# Example 4.3, Determinants of College GPA
# Data set: gpa1
# Functions for result reporting
source("_report.R")
# Load the data and estimate the model in the background
load("gpa1.Rdata")
model=lm(colGPA~hsGPA+ACT+skipped, data=data)
dig=c(2,3,3,3,3)
# Describe the model
cat("This example uses the GPA data set that was used in Example 3.1",
"\nModel to estimate: colGPA = beta0 + beta1 * hsGPA + beta2 * ACT + beta3 * skipped + u",
"\nwhere colGPA is ", paste(desc[desc[,1]=="colGPA",2]),
"\nhsGPA is ", paste(desc[desc[,1]=="hsGPA",2]),
"\nACT is ", paste(desc[desc[,1]=="ACT",2]),
"\nand skipped is ", paste(desc[desc[,1]=="skipped",2]),
sep="")
# Report results
{
cat("The estimated regression line is")
reportreg(model,dig)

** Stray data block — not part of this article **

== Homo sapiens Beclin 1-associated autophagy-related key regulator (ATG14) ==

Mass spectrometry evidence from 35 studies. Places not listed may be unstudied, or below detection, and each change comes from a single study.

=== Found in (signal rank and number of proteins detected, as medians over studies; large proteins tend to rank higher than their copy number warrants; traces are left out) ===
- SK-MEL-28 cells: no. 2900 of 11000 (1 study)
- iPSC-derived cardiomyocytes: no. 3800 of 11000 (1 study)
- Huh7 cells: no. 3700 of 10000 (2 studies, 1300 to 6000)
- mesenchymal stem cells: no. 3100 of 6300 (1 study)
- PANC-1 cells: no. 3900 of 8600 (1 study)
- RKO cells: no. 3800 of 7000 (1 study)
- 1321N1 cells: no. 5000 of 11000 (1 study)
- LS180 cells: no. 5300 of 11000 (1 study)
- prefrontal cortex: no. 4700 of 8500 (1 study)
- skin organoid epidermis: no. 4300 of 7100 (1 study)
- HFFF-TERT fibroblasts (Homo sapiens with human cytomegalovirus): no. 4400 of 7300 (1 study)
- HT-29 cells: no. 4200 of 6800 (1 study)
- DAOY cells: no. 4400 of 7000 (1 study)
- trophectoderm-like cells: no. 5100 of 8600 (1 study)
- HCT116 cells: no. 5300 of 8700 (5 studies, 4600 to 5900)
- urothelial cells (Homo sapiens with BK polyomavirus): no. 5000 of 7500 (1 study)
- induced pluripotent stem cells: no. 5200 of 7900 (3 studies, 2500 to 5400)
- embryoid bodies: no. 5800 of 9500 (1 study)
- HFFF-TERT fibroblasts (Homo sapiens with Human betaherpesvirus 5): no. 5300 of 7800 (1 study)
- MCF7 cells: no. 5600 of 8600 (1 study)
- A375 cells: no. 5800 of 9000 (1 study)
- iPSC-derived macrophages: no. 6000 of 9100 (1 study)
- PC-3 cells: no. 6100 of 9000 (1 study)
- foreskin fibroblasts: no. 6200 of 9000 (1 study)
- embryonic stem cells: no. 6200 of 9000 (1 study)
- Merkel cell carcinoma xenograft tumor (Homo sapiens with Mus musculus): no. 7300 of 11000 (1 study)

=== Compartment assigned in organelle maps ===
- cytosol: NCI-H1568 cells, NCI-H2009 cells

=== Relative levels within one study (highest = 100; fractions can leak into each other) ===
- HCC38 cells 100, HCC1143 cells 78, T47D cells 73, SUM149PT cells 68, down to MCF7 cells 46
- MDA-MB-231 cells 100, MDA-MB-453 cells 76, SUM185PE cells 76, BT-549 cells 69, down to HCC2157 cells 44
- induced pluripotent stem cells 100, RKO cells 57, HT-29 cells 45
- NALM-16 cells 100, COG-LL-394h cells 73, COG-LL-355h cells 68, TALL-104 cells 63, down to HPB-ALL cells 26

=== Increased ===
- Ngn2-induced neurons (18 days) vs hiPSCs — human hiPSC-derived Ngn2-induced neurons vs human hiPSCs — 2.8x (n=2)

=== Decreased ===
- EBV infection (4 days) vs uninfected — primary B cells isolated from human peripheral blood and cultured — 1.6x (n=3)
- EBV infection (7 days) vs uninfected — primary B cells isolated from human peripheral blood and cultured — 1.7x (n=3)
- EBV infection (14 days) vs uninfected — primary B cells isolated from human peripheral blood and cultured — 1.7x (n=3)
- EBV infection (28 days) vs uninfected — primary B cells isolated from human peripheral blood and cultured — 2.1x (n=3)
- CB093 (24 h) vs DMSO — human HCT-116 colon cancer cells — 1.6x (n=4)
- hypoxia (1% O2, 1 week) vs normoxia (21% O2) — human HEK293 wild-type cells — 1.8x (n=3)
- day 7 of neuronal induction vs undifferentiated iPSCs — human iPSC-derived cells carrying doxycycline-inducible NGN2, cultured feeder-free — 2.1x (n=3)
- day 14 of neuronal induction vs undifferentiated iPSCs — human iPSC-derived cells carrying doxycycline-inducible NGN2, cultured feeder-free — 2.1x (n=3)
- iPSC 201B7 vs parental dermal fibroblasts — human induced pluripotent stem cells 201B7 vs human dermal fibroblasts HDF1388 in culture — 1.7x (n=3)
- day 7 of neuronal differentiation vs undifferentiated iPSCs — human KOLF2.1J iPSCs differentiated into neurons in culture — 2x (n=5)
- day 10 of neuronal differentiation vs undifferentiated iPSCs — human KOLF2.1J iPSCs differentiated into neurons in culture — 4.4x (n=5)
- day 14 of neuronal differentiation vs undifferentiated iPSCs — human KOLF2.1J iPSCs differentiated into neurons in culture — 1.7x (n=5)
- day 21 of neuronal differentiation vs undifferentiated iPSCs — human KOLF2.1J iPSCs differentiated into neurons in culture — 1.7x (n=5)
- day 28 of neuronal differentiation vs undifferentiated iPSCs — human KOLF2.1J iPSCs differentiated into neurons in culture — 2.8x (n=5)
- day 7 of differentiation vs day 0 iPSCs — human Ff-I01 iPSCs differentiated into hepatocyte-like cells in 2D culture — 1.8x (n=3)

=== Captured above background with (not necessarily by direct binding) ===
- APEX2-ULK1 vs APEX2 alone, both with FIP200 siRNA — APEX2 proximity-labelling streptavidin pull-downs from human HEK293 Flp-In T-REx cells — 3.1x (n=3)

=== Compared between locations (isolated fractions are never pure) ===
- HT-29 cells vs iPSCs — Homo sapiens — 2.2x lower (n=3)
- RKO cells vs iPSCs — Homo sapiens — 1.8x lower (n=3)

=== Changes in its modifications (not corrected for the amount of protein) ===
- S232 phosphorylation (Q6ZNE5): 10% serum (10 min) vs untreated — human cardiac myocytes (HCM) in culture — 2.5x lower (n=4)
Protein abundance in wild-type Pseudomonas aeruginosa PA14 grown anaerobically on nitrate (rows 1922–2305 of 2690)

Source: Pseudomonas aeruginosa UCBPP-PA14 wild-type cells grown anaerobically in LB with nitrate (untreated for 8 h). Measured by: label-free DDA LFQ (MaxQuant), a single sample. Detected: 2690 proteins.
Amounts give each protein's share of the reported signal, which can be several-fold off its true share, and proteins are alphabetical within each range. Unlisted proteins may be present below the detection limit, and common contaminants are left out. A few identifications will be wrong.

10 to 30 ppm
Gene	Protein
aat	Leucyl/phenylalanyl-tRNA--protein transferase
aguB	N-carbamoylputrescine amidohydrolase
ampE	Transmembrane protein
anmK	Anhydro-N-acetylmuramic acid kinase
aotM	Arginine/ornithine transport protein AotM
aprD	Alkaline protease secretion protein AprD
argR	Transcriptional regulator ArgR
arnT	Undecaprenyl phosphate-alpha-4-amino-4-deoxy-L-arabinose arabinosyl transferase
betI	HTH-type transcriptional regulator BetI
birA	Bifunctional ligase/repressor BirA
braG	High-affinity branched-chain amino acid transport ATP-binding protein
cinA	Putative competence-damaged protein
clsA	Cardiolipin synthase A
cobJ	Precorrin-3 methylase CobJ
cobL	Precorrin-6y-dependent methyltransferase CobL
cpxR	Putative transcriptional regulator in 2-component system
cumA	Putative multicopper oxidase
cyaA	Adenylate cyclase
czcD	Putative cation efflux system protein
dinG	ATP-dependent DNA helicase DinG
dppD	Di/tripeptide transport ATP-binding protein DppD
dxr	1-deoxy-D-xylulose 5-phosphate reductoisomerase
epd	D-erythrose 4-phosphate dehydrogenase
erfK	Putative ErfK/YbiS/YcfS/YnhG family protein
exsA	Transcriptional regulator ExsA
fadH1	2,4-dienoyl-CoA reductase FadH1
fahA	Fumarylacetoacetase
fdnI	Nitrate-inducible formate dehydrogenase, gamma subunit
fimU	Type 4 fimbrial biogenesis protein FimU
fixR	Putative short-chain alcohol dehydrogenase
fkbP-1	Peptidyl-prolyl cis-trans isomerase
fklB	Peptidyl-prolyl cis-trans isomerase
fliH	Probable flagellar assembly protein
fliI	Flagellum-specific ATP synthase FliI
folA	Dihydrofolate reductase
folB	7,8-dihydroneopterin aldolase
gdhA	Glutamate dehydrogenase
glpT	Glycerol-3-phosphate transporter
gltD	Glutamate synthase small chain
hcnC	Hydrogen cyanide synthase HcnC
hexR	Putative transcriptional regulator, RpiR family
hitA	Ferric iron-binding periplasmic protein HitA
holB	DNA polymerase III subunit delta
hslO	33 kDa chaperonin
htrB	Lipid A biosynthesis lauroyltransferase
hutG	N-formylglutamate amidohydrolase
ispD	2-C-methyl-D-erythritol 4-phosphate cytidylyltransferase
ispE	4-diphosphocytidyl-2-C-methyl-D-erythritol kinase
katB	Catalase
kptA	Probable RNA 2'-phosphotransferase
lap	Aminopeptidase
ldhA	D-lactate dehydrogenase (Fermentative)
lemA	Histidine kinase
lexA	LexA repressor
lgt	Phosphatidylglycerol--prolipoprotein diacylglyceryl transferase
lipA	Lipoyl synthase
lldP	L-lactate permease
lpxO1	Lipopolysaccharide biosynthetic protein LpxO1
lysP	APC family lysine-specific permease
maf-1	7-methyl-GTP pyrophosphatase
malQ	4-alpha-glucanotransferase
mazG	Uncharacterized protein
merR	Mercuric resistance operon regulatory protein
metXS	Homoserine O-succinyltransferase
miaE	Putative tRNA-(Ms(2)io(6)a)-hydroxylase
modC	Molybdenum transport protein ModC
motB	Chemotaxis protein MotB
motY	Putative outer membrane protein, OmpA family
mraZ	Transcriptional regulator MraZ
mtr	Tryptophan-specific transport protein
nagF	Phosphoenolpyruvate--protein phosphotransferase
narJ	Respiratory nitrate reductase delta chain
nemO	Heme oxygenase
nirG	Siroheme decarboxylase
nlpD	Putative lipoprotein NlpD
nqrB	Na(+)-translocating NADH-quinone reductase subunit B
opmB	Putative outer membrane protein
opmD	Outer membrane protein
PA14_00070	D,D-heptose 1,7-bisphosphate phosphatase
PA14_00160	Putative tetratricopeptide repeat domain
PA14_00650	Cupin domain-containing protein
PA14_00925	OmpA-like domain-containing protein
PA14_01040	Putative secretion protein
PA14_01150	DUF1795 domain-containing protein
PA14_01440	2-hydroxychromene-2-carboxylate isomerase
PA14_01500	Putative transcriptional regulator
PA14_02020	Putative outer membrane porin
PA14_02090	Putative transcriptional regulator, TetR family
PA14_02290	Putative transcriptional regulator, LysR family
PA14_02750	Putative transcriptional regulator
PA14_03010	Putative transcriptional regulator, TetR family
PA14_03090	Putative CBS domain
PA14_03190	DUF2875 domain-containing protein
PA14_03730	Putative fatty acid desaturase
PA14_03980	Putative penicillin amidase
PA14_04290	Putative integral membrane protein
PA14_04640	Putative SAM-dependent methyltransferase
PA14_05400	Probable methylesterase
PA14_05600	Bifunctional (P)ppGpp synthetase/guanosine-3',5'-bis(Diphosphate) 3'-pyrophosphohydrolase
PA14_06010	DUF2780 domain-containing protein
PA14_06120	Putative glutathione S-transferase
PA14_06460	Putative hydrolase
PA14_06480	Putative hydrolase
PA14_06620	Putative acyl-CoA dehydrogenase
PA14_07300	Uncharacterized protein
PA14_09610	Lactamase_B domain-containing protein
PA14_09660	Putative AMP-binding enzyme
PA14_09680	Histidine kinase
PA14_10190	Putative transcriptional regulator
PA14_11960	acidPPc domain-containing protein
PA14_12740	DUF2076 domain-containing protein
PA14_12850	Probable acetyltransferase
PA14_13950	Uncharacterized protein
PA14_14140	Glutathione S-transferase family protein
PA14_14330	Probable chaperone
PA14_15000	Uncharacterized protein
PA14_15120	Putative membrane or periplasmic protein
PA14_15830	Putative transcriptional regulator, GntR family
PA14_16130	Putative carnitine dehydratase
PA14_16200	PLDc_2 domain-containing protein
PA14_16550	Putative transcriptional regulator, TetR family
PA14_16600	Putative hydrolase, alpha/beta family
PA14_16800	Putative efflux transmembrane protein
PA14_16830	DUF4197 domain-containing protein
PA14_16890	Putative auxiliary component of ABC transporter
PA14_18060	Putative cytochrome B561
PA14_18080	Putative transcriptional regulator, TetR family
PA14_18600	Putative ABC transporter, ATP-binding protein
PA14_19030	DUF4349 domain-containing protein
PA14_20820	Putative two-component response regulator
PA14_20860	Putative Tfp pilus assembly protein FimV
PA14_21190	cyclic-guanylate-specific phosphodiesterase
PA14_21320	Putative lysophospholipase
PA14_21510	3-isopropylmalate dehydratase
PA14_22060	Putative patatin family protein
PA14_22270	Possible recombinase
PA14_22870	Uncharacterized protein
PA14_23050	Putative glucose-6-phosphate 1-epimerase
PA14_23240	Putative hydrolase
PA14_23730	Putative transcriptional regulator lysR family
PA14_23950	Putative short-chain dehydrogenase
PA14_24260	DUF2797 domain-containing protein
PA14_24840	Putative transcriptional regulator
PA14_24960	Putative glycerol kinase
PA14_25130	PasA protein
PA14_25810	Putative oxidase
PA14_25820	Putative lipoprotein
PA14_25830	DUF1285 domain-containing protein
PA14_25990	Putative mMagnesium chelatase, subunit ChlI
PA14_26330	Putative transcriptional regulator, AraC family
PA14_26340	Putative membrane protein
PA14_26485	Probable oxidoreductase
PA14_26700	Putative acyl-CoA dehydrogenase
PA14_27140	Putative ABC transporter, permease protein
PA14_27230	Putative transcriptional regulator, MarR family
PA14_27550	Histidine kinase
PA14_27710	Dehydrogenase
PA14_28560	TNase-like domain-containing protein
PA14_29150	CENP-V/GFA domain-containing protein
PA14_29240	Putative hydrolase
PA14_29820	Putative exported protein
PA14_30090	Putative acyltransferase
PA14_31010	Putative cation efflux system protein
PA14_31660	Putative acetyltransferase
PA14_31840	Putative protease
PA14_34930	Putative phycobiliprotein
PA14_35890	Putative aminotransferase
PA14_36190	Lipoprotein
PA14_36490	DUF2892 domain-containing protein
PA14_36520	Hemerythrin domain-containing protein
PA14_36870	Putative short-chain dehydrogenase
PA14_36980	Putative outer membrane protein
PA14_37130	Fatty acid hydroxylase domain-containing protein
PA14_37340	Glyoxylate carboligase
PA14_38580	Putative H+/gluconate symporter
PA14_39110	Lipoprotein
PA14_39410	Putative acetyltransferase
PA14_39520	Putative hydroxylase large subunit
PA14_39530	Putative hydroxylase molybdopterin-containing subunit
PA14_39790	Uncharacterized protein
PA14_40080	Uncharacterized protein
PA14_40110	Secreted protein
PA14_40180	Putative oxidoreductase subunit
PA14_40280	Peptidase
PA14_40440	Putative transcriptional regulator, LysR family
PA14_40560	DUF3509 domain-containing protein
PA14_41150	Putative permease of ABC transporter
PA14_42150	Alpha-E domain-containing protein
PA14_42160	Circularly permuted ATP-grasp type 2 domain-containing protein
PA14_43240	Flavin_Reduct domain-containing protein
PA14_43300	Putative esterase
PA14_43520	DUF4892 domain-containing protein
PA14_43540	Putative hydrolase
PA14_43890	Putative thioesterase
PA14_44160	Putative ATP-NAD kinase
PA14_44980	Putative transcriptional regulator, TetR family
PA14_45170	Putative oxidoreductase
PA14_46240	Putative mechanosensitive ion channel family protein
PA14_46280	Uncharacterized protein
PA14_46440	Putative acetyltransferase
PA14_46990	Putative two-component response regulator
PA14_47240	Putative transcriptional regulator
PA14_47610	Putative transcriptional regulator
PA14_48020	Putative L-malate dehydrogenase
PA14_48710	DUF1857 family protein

}
# Interpretation
cat("With df = ", nrow(model$model)-nrow(summary(model)$coef), ", the two tailed 5% critical value is 1.96, and 1% critical value 2.58",
"\nThe t statistic on hsGPA is as large as ", printt(model,2,dig[2]), ", so hsGPA is statistically significant at any conventional significance level",
"\nThe t statistic on ACT is ", printt(model,3,dig[3]), ", so ACT is not statistically significant at the 10% level against a two-sided alternative",
"\nThe t statistic on skipped is ", printt(model,4,dig[4]), " < -2.58, so skipped is statistically significant at the 1% level. This indicates that an increasse of 1 in skipped lowers predicted colGPA by ",
printabscoef(model,4,dig[4]),
"\nWe can also conduct one-sided t tests. Since hsGPA and skipped are significant using a two-tailed test and have expected signs, there is no reason to do a one-tailed test. On the other hand, against a one-sided alternative (beta3 > 0), ACT is still insignificant at the 5% level, but significant at the 10% level",
sep="")